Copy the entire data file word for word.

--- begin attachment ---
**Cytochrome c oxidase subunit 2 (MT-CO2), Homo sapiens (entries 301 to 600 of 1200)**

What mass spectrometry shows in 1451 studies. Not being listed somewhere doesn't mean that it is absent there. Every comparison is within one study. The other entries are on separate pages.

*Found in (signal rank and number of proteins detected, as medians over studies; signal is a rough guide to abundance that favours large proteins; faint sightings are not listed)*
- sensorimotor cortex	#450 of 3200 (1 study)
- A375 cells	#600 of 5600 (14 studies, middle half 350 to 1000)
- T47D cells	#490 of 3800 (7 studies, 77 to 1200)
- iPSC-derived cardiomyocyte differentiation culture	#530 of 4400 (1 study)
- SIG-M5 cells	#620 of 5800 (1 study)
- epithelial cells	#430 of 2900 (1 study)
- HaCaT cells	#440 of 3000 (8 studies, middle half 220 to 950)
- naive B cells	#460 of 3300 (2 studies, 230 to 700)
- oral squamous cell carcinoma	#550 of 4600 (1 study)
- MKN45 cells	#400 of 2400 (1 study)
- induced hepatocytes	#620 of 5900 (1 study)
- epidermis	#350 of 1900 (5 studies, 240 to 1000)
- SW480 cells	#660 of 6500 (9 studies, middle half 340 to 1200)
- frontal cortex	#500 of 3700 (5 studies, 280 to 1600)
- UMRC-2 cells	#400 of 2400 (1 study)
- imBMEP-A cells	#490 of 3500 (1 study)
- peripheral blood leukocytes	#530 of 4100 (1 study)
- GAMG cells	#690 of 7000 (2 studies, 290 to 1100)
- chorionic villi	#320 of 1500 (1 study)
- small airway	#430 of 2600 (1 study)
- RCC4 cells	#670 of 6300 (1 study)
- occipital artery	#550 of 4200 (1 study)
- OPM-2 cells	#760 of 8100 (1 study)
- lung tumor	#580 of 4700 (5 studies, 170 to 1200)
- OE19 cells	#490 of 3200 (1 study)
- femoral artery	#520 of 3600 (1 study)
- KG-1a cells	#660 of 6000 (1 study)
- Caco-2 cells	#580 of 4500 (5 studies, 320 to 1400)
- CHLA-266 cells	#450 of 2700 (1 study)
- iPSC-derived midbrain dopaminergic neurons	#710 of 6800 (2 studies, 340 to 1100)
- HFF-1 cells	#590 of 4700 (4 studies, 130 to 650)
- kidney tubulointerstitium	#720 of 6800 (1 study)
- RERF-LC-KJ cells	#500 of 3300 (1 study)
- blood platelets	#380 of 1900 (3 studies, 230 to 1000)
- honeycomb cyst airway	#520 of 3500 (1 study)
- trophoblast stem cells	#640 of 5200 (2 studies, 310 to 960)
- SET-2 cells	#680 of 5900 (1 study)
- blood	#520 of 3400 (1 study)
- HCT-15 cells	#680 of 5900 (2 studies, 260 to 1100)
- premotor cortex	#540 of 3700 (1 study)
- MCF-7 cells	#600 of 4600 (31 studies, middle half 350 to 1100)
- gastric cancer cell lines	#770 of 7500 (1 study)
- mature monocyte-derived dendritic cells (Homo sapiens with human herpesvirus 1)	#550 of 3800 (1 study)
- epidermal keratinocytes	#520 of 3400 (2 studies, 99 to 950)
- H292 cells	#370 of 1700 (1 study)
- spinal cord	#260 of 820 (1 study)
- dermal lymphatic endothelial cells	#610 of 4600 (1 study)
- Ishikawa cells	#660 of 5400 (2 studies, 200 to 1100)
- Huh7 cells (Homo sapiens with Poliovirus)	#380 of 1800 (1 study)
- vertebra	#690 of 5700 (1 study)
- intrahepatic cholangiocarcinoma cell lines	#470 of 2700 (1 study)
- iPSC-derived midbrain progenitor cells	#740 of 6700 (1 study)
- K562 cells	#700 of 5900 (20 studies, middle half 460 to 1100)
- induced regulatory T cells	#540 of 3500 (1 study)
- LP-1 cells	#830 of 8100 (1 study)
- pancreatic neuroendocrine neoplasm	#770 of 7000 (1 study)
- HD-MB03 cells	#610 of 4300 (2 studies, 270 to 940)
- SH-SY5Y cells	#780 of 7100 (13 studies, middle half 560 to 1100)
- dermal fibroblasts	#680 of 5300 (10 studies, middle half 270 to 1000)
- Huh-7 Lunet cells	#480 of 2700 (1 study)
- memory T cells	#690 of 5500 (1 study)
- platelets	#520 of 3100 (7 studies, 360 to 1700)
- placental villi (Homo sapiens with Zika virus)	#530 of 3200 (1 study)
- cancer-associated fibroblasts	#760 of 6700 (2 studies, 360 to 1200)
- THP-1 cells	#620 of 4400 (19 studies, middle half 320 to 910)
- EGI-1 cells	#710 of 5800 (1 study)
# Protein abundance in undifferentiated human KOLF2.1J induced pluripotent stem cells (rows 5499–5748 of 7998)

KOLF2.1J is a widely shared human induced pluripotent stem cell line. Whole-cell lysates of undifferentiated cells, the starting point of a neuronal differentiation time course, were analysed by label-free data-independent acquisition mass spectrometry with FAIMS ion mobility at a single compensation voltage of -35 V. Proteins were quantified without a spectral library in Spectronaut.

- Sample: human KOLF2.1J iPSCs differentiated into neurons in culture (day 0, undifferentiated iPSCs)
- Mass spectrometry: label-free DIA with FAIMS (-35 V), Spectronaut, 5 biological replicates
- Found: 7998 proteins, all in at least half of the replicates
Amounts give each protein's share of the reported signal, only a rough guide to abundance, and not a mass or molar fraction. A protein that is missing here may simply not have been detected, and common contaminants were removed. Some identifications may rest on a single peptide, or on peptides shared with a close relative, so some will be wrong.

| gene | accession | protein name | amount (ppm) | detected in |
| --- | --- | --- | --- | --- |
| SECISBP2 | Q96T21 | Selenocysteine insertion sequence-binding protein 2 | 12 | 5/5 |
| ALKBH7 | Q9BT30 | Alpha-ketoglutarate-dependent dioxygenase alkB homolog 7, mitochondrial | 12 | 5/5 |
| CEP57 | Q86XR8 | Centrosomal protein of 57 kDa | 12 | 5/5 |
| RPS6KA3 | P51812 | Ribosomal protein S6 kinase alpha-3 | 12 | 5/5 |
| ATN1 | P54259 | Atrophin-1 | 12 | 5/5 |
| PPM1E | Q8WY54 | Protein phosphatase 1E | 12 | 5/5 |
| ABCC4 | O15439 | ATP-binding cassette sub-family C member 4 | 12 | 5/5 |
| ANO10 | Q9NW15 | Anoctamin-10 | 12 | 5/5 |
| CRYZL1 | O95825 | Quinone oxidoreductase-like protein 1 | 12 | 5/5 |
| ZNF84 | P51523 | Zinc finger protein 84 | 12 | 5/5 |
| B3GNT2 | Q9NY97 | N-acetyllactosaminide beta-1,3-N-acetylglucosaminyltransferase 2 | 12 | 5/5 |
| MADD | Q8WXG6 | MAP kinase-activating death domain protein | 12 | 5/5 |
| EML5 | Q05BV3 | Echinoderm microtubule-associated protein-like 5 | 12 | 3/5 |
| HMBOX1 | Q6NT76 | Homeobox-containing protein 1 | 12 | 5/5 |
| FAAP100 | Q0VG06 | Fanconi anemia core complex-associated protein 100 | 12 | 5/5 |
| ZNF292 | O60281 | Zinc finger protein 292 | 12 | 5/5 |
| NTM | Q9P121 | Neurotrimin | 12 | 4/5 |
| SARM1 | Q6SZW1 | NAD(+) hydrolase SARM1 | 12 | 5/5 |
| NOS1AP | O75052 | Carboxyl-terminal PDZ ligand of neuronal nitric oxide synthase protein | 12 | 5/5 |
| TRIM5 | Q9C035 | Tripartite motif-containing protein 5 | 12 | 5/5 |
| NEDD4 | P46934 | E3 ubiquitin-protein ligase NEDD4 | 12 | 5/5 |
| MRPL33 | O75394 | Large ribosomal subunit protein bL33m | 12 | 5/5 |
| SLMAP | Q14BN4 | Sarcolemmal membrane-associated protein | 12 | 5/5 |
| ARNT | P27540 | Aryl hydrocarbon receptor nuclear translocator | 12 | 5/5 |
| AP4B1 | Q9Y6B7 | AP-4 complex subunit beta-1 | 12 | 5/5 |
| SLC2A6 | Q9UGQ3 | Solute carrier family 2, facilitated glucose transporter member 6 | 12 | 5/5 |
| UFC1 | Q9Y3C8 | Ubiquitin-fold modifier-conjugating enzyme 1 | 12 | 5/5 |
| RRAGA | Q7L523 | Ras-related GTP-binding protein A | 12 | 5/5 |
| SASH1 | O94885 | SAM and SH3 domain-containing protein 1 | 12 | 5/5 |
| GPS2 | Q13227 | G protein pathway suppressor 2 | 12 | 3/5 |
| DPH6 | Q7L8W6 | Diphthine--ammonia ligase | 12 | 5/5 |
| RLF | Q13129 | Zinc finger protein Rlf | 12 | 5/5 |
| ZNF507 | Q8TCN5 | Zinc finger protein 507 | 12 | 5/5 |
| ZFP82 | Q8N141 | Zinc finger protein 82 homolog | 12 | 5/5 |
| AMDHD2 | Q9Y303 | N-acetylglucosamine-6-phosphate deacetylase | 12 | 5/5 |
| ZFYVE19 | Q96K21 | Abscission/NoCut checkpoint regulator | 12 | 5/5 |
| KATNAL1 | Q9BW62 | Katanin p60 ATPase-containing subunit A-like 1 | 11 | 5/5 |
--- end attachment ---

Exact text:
**Cytochrome c oxidase subunit 2 (MT-CO2), Homo sapiens (entries 301 to 600 of 1200)**

What mass spectrometry shows in 1451 studies. Not being listed somewhere doesn't mean that it is absent there. Every comparison is within one study. The other entries are on separate pages.

*Found in (signal rank and number of proteins detected, as medians over studies; signal is a rough guide to abundance that favours large proteins; faint sightings are not listed)*
- sensorimotor cortex	#450 of 3200 (1 study)
- A375 cells	#600 of 5600 (14 studies, middle half 350 to 1000)
- T47D cells	#490 of 3800 (7 studies, 77 to 1200)
- iPSC-derived cardiomyocyte differentiation culture	#530 of 4400 (1 study)
- SIG-M5 cells	#620 of 5800 (1 study)
- epithelial cells	#430 of 2900 (1 study)
- HaCaT cells	#440 of 3000 (8 studies, middle half 220 to 950)
- naive B cells	#460 of 3300 (2 studies, 230 to 700)
- oral squamous cell carcinoma	#550 of 4600 (1 study)
- MKN45 cells	#400 of 2400 (1 study)
- induced hepatocytes	#620 of 5900 (1 study)
- epidermis	#350 of 1900 (5 studies, 240 to 1000)
- SW480 cells	#660 of 6500 (9 studies, middle half 340 to 1200)
- frontal cortex	#500 of 3700 (5 studies, 280 to 1600)
- UMRC-2 cells	#400 of 2400 (1 study)
- imBMEP-A cells	#490 of 3500 (1 study)
- peripheral blood leukocytes	#530 of 4100 (1 study)
- GAMG cells	#690 of 7000 (2 studies, 290 to 1100)
- chorionic villi	#320 of 1500 (1 study)
- small airway	#430 of 2600 (1 study)
- RCC4 cells	#670 of 6300 (1 study)
- occipital artery	#550 of 4200 (1 study)
- OPM-2 cells	#760 of 8100 (1 study)
- lung tumor	#580 of 4700 (5 studies, 170 to 1200)
- OE19 cells	#490 of 3200 (1 study)
- femoral artery	#520 of 3600 (1 study)
- KG-1a cells	#660 of 6000 (1 study)
- Caco-2 cells	#580 of 4500 (5 studies, 320 to 1400)
- CHLA-266 cells	#450 of 2700 (1 study)
- iPSC-derived midbrain dopaminergic neurons	#710 of 6800 (2 studies, 340 to 1100)
- HFF-1 cells	#590 of 4700 (4 studies, 130 to 650)
- kidney tubulointerstitium	#720 of 6800 (1 study)
- RERF-LC-KJ cells	#500 of 3300 (1 study)
- blood platelets	#380 of 1900 (3 studies, 230 to 1000)
- honeycomb cyst airway	#520 of 3500 (1 study)
- trophoblast stem cells	#640 of 5200 (2 studies, 310 to 960)
- SET-2 cells	#680 of 5900 (1 study)
- blood	#520 of 3400 (1 study)
- HCT-15 cells	#680 of 5900 (2 studies, 260 to 1100)
- premotor cortex	#540 of 3700 (1 study)
- MCF-7 cells	#600 of 4600 (31 studies, middle half 350 to 1100)
- gastric cancer cell lines	#770 of 7500 (1 study)
- mature monocyte-derived dendritic cells (Homo sapiens with human herpesvirus 1)	#550 of 3800 (1 study)
- epidermal keratinocytes	#520 of 3400 (2 studies, 99 to 950)
- H292 cells	#370 of 1700 (1 study)
- spinal cord	#260 of 820 (1 study)
- dermal lymphatic endothelial cells	#610 of 4600 (1 study)
- Ishikawa cells	#660 of 5400 (2 studies, 200 to 1100)
- Huh7 cells (Homo sapiens with Poliovirus)	#380 of 1800 (1 study)
- vertebra	#690 of 5700 (1 study)
- intrahepatic cholangiocarcinoma cell lines	#470 of 2700 (1 study)
- iPSC-derived midbrain progenitor cells	#740 of 6700 (1 study)
- K562 cells	#700 of 5900 (20 studies, middle half 460 to 1100)
- induced regulatory T cells	#540 of 3500 (1 study)
- LP-1 cells	#830 of 8100 (1 study)
- pancreatic neuroendocrine neoplasm	#770 of 7000 (1 study)
- HD-MB03 cells	#610 of 4300 (2 studies, 270 to 940)
- SH-SY5Y cells	#780 of 7100 (13 studies, middle half 560 to 1100)
- dermal fibroblasts	#680 of 5300 (10 studies, middle half 270 to 1000)
- Huh-7 Lunet cells	#480 of 2700 (1 study)
- memory T cells	#690 of 5500 (1 study)
- platelets	#520 of 3100 (7 studies, 360 to 1700)
- placental villi (Homo sapiens with Zika virus)	#530 of 3200 (1 study)
- cancer-associated fibroblasts	#760 of 6700 (2 studies, 360 to 1200)
- THP-1 cells	#620 of 4400 (19 studies, middle half 320 to 910)
- EGI-1 cells	#710 of 5800 (1 study)
# Protein abundance in undifferentiated human KOLF2.1J induced pluripotent stem cells (rows 5499–5748 of 7998)

KOLF2.1J is a widely shared human induced pluripotent stem cell line. Whole-cell lysates of undifferentiated cells, the starting point of a neuronal differentiation time course, were analysed by label-free data-independent acquisition mass spectrometry with FAIMS ion mobility at a single compensation voltage of -35 V. Proteins were quantified without a spectral library in Spectronaut.

- Sample: human KOLF2.1J iPSCs differentiated into neurons in culture (day 0, undifferentiated iPSCs)
- Mass spectrometry: label-free DIA with FAIMS (-35 V), Spectronaut, 5 biological replicates
- Found: 7998 proteins, all in at least half of the replicates
Amounts give each protein's share of the reported signal, only a rough guide to abundance, and not a mass or molar fraction. A protein that is missing here may simply not have been detected, and common contaminants were removed. Some identifications may rest on a single peptide, or on peptides shared with a close relative, so some will be wrong.

| gene | accession | protein name | amount (ppm) | detected in |
| --- | --- | --- | --- | --- |
| SECISBP2 | Q96T21 | Selenocysteine insertion sequence-binding protein 2 | 12 | 5/5 |
| ALKBH7 | Q9BT30 | Alpha-ketoglutarate-dependent dioxygenase alkB homolog 7, mitochondrial | 12 | 5/5 |
| CEP57 | Q86XR8 | Centrosomal protein of 57 kDa | 12 | 5/5 |
| RPS6KA3 | P51812 | Ribosomal protein S6 kinase alpha-3 | 12 | 5/5 |
| ATN1 | P54259 | Atrophin-1 | 12 | 5/5 |
| PPM1E | Q8WY54 | Protein phosphatase 1E | 12 | 5/5 |
| ABCC4 | O15439 | ATP-binding cassette sub-family C member 4 | 12 | 5/5 |
| ANO10 | Q9NW15 | Anoctamin-10 | 12 | 5/5 |
| CRYZL1 | O95825 | Quinone oxidoreductase-like protein 1 | 12 | 5/5 |
| ZNF84 | P51523 | Zinc finger protein 84 | 12 | 5/5 |
| B3GNT2 | Q9NY97 | N-acetyllactosaminide beta-1,3-N-acetylglucosaminyltransferase 2 | 12 | 5/5 |
| MADD | Q8WXG6 | MAP kinase-activating death domain protein | 12 | 5/5 |
| EML5 | Q05BV3 | Echinoderm microtubule-associated protein-like 5 | 12 | 3/5 |
| HMBOX1 | Q6NT76 | Homeobox-containing protein 1 | 12 | 5/5 |
| FAAP100 | Q0VG06 | Fanconi anemia core complex-associated protein 100 | 12 | 5/5 |
| ZNF292 | O60281 | Zinc finger protein 292 | 12 | 5/5 |
| NTM | Q9P121 | Neurotrimin | 12 | 4/5 |
| SARM1 | Q6SZW1 | NAD(+) hydrolase SARM1 | 12 | 5/5 |
| NOS1AP | O75052 | Carboxyl-terminal PDZ ligand of neuronal nitric oxide synthase protein | 12 | 5/5 |
| TRIM5 | Q9C035 | Tripartite motif-containing protein 5 | 12 | 5/5 |
| NEDD4 | P46934 | E3 ubiquitin-protein ligase NEDD4 | 12 | 5/5 |
| MRPL33 | O75394 | Large ribosomal subunit protein bL33m | 12 | 5/5 |
| SLMAP | Q14BN4 | Sarcolemmal membrane-associated protein | 12 | 5/5 |
| ARNT | P27540 | Aryl hydrocarbon receptor nuclear translocator | 12 | 5/5 |
| AP4B1 | Q9Y6B7 | AP-4 complex subunit beta-1 | 12 | 5/5 |
| SLC2A6 | Q9UGQ3 | Solute carrier family 2, facilitated glucose transporter member 6 | 12 | 5/5 |
| UFC1 | Q9Y3C8 | Ubiquitin-fold modifier-conjugating enzyme 1 | 12 | 5/5 |
| RRAGA | Q7L523 | Ras-related GTP-binding protein A | 12 | 5/5 |
| SASH1 | O94885 | SAM and SH3 domain-containing protein 1 | 12 | 5/5 |
| GPS2 | Q13227 | G protein pathway suppressor 2 | 12 | 3/5 |
| DPH6 | Q7L8W6 | Diphthine--ammonia ligase | 12 | 5/5 |
| RLF | Q13129 | Zinc finger protein Rlf | 12 | 5/5 |
| ZNF507 | Q8TCN5 | Zinc finger protein 507 | 12 | 5/5 |
| ZFP82 | Q8N141 | Zinc finger protein 82 homolog | 12 | 5/5 |
| AMDHD2 | Q9Y303 | N-acetylglucosamine-6-phosphate deacetylase | 12 | 5/5 |
| ZFYVE19 | Q96K21 | Abscission/NoCut checkpoint regulator | 12 | 5/5 |
| KATNAL1 | Q9BW62 | Katanin p60 ATPase-containing subunit A-like 1 | 11 | 5/5 |